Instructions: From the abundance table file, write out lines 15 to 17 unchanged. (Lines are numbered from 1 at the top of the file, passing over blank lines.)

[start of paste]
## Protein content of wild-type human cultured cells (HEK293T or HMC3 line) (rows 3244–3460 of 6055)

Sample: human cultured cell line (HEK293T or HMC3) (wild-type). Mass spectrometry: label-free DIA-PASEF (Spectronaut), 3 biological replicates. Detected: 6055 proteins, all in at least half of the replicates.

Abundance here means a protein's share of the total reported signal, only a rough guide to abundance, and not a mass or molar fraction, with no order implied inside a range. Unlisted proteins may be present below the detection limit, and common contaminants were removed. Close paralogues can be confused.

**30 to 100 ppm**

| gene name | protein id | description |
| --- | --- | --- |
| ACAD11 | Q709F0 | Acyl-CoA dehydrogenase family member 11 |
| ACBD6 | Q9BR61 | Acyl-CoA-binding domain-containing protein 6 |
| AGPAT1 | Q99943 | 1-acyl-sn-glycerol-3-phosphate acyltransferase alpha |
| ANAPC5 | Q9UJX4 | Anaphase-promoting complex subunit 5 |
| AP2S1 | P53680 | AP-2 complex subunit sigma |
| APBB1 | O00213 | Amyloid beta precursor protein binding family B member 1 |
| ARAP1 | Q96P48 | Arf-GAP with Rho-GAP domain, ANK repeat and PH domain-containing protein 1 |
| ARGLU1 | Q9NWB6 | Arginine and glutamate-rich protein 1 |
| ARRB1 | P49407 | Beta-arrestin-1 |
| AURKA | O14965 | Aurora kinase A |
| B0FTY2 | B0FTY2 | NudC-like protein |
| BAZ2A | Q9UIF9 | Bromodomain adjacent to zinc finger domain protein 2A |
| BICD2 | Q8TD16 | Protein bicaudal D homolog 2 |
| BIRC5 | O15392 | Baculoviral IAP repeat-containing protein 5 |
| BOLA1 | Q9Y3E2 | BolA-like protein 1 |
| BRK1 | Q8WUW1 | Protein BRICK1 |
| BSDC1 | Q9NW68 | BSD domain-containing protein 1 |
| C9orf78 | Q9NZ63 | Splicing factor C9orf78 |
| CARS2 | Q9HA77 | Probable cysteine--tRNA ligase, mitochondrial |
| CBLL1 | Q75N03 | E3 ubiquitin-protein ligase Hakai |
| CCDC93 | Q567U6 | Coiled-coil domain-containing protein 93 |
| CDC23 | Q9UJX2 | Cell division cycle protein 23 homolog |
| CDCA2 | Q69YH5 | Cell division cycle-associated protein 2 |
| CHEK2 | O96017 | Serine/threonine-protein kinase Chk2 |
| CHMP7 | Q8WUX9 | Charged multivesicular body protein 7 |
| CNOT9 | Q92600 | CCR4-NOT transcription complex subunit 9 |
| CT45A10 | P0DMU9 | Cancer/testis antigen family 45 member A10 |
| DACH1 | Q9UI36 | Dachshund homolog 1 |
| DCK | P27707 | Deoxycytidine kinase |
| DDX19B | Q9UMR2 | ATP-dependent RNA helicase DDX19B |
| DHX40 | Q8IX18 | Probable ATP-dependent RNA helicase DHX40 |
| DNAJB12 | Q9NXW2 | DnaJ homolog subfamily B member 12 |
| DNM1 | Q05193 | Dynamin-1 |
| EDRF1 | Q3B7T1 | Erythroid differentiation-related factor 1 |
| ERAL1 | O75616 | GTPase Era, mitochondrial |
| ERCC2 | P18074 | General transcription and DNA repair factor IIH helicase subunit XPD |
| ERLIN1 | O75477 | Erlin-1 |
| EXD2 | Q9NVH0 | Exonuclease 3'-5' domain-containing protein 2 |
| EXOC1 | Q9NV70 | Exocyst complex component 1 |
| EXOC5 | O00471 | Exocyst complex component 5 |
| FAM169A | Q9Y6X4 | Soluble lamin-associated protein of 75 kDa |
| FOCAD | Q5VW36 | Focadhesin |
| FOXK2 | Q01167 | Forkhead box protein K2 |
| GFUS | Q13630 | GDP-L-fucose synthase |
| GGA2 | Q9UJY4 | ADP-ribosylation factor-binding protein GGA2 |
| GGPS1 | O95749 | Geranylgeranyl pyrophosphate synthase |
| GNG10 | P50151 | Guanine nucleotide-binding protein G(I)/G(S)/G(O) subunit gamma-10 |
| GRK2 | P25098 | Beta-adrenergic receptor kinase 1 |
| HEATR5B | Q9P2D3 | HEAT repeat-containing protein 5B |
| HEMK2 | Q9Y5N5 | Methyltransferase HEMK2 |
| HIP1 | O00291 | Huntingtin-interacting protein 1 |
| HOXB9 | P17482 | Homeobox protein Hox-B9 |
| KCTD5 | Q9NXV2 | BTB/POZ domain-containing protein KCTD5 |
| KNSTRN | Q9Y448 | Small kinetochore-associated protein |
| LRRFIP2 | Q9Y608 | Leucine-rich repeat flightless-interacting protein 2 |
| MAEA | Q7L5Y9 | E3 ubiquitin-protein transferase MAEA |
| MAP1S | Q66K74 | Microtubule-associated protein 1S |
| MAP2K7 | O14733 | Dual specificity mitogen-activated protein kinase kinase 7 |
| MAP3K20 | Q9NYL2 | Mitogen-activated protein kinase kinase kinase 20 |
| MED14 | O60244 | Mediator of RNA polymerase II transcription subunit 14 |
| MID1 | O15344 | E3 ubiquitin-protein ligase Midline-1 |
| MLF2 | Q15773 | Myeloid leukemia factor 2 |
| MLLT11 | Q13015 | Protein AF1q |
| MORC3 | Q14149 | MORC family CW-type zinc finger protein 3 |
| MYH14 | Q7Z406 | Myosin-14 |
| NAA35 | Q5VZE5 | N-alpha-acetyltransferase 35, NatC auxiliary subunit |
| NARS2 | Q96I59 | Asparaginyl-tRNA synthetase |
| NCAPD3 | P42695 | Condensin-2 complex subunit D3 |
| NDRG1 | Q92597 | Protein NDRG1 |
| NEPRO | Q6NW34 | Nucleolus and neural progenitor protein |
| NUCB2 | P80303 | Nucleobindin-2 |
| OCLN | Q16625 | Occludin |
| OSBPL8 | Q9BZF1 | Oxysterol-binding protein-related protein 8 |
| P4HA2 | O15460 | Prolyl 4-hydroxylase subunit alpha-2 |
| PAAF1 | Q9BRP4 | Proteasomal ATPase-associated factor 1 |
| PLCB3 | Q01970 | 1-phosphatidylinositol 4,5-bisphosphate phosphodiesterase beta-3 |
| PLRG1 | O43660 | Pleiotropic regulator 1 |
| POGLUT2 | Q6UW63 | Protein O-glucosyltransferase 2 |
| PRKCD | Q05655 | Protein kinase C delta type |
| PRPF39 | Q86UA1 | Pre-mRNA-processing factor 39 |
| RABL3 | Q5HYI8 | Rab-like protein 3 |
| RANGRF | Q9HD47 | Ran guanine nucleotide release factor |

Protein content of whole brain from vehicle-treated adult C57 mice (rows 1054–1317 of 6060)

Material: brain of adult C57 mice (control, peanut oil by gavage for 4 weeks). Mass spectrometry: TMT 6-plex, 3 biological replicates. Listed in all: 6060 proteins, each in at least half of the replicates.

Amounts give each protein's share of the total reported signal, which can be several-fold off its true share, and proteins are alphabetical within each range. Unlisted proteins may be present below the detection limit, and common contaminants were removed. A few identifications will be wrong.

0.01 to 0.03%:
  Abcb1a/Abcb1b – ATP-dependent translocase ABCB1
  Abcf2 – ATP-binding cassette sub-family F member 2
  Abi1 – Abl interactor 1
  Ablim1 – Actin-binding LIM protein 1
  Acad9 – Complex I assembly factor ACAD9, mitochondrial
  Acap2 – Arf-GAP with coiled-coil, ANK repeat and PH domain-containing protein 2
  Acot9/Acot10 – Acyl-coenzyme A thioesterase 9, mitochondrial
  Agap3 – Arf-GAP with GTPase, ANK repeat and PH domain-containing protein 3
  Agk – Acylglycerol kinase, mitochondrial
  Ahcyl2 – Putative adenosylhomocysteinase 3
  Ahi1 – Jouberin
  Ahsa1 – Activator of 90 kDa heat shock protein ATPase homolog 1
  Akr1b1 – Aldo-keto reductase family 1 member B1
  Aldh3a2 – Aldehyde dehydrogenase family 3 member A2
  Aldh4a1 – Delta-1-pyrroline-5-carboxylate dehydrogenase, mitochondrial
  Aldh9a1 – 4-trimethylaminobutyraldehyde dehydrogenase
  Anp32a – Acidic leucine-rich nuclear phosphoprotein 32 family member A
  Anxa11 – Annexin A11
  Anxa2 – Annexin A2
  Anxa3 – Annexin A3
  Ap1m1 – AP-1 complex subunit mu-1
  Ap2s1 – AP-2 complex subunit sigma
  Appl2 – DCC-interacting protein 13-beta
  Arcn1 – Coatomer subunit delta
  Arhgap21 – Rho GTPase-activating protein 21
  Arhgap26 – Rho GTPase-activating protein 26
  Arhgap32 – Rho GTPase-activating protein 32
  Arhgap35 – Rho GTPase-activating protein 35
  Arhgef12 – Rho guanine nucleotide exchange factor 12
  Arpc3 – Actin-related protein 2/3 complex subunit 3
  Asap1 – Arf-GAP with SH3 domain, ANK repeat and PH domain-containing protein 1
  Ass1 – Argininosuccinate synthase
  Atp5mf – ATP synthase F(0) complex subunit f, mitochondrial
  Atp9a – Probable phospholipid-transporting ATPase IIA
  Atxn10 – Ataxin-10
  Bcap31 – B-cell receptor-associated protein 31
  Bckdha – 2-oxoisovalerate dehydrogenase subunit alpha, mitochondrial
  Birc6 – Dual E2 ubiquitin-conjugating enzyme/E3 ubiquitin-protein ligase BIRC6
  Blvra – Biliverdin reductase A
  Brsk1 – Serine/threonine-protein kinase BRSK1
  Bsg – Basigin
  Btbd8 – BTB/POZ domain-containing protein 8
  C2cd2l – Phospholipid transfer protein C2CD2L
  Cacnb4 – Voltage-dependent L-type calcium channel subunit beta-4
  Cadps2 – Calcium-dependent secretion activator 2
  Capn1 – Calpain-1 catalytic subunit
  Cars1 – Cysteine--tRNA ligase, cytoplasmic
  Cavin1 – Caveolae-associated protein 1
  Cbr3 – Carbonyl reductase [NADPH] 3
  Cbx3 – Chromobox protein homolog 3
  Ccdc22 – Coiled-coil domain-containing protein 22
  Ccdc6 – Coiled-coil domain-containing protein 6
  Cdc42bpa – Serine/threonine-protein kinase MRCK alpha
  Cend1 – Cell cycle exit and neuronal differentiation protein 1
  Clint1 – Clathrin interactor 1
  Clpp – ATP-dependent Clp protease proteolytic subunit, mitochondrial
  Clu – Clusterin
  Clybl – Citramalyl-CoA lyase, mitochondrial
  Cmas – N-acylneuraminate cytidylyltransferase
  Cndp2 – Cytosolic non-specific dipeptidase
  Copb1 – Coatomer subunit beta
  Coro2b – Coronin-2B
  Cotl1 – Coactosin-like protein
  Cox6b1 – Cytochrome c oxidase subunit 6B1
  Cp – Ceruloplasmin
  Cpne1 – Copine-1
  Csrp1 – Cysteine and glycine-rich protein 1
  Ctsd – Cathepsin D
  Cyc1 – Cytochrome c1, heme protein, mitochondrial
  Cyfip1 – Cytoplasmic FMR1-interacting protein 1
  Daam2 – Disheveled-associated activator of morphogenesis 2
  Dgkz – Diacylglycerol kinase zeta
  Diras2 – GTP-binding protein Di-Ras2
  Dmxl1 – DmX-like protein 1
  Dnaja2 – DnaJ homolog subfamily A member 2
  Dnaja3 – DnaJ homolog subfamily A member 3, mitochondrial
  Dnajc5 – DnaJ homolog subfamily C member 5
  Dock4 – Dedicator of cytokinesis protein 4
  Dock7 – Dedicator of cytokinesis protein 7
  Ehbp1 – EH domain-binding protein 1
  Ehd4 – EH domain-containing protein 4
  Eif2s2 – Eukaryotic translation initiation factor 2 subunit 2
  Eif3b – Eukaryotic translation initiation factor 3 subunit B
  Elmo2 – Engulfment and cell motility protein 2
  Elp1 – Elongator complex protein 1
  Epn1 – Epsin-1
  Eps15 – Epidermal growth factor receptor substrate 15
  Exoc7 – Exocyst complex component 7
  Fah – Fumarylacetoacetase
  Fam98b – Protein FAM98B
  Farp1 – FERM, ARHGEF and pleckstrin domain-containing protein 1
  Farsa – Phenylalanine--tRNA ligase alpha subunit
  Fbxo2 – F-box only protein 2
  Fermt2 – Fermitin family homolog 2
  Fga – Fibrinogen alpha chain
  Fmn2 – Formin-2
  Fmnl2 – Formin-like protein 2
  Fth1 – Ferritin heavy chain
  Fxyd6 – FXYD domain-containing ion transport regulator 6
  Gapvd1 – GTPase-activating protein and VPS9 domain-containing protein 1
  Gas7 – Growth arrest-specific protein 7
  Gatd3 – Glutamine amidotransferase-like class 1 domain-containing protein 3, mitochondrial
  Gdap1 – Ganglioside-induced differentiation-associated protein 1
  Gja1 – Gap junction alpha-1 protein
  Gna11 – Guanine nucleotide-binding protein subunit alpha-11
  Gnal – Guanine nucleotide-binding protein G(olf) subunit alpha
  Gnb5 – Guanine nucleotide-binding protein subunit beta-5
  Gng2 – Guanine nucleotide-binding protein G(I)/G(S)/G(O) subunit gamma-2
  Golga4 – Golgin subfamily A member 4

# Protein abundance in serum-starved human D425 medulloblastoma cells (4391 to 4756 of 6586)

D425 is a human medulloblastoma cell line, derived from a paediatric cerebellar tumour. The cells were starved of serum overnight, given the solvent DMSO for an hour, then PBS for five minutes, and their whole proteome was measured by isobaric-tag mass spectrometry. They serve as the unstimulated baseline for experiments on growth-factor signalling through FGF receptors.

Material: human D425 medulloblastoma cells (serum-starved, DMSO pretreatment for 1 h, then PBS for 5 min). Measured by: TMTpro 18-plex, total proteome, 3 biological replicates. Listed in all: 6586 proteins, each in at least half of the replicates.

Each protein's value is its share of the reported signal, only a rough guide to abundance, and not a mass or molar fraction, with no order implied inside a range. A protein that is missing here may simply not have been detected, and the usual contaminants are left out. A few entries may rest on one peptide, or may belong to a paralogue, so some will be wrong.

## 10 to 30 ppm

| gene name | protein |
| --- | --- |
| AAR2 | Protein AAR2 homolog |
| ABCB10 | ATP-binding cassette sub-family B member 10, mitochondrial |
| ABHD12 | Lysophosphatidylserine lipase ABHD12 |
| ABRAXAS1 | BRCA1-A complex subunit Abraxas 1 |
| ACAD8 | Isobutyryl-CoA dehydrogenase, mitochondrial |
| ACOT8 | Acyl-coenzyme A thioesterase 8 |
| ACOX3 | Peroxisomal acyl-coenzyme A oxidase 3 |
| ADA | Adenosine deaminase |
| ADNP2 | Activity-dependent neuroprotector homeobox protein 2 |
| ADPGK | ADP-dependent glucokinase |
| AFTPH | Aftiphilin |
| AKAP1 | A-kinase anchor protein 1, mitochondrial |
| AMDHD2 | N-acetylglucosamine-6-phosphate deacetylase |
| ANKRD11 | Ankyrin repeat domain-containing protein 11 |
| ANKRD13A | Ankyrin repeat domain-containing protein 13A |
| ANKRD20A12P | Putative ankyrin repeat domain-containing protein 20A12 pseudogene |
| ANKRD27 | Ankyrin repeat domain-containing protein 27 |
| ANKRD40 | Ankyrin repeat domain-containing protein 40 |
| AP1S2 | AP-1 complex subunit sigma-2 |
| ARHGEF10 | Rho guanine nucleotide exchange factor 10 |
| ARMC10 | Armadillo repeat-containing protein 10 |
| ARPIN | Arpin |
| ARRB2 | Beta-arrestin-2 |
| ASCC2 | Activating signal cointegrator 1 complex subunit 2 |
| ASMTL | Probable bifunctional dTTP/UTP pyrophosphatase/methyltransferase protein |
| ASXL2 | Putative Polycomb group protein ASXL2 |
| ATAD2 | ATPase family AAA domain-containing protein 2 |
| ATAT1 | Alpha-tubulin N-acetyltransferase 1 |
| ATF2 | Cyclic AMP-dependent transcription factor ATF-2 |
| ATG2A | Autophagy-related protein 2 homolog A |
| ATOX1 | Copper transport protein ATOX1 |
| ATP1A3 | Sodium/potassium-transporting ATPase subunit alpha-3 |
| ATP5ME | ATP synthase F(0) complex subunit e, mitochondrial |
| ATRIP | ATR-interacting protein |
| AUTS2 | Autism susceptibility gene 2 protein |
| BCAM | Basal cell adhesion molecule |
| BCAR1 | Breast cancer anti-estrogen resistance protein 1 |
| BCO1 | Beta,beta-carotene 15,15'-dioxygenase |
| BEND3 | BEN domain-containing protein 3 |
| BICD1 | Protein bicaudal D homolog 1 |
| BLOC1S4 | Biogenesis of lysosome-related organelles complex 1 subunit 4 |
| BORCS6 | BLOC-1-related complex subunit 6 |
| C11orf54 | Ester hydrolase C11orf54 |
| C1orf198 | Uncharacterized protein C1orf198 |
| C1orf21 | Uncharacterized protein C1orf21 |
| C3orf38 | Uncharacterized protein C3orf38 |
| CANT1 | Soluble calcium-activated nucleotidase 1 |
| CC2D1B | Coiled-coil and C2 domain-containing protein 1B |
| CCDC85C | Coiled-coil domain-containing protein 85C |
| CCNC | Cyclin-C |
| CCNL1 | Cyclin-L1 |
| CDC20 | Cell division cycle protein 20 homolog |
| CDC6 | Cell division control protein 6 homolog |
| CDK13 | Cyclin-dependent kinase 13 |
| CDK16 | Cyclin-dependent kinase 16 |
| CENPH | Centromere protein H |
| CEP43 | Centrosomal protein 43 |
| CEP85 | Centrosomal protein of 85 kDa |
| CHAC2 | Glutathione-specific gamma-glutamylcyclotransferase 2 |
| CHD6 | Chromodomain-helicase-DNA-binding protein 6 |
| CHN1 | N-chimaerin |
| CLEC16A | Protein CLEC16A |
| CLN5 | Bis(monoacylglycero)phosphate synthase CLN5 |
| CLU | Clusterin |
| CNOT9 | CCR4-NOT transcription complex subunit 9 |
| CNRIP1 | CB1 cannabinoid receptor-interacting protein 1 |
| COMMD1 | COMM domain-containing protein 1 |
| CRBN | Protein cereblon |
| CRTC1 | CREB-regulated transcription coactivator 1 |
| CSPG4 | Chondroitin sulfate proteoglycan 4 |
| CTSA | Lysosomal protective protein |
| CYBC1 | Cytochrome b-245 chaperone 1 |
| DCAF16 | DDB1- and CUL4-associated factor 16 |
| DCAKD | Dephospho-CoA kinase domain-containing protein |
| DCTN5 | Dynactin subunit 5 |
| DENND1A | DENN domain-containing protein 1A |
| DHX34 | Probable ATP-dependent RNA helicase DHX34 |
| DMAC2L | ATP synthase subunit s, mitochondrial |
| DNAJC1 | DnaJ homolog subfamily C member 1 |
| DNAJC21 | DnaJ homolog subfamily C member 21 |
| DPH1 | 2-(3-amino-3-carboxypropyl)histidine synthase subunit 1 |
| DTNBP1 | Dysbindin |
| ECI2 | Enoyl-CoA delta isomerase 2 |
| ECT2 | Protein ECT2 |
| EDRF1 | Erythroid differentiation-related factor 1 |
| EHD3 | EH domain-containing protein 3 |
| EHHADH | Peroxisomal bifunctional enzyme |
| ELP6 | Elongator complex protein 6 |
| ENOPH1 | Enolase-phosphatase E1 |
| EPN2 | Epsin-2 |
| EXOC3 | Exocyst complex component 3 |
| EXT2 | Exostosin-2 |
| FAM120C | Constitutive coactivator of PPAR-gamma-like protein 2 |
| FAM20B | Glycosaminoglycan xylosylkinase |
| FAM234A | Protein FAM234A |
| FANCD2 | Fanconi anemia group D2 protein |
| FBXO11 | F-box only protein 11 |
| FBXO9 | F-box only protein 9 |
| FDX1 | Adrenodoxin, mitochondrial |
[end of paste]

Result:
| ARRB1 | P49407 | Beta-arrestin-1 |
| AURKA | O14965 | Aurora kinase A |
| B0FTY2 | B0FTY2 | NudC-like protein |